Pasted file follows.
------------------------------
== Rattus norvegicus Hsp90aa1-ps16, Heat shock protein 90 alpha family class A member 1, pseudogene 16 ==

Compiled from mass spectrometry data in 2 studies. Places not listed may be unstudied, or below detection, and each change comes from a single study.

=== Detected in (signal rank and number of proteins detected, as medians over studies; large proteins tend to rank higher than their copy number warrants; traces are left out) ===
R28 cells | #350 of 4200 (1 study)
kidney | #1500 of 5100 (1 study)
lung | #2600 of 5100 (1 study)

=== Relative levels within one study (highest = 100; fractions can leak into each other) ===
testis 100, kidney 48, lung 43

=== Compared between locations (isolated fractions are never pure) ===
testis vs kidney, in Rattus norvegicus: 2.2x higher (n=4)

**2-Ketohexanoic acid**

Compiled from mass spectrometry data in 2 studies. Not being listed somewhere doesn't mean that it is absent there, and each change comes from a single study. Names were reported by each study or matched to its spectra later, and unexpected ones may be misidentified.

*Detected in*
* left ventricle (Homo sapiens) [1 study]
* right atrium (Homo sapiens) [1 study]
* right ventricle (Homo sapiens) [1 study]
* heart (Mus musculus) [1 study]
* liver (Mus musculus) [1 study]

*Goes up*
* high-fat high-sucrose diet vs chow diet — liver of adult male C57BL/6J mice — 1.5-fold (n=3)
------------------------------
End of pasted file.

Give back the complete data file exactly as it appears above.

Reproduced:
== Rattus norvegicus Hsp90aa1-ps16, Heat shock protein 90 alpha family class A member 1, pseudogene 16 ==

Compiled from mass spectrometry data in 2 studies. Places not listed may be unstudied, or below detection, and each change comes from a single study.

=== Detected in (signal rank and number of proteins detected, as medians over studies; large proteins tend to rank higher than their copy number warrants; traces are left out) ===
R28 cells | #350 of 4200 (1 study)
kidney | #1500 of 5100 (1 study)
lung | #2600 of 5100 (1 study)

=== Relative levels within one study (highest = 100; fractions can leak into each other) ===
testis 100, kidney 48, lung 43

=== Compared between locations (isolated fractions are never pure) ===
testis vs kidney, in Rattus norvegicus: 2.2x higher (n=4)

**2-Ketohexanoic acid**

Compiled from mass spectrometry data in 2 studies. Not being listed somewhere doesn't mean that it is absent there, and each change comes from a single study. Names were reported by each study or matched to its spectra later, and unexpected ones may be misidentified.

*Detected in*
* left ventricle (Homo sapiens) [1 study]
* right atrium (Homo sapiens) [1 study]
* right ventricle (Homo sapiens) [1 study]
* heart (Mus musculus) [1 study]
* liver (Mus musculus) [1 study]

*Goes up*
* high-fat high-sucrose diet vs chow diet — liver of adult male C57BL/6J mice — 1.5-fold (n=3)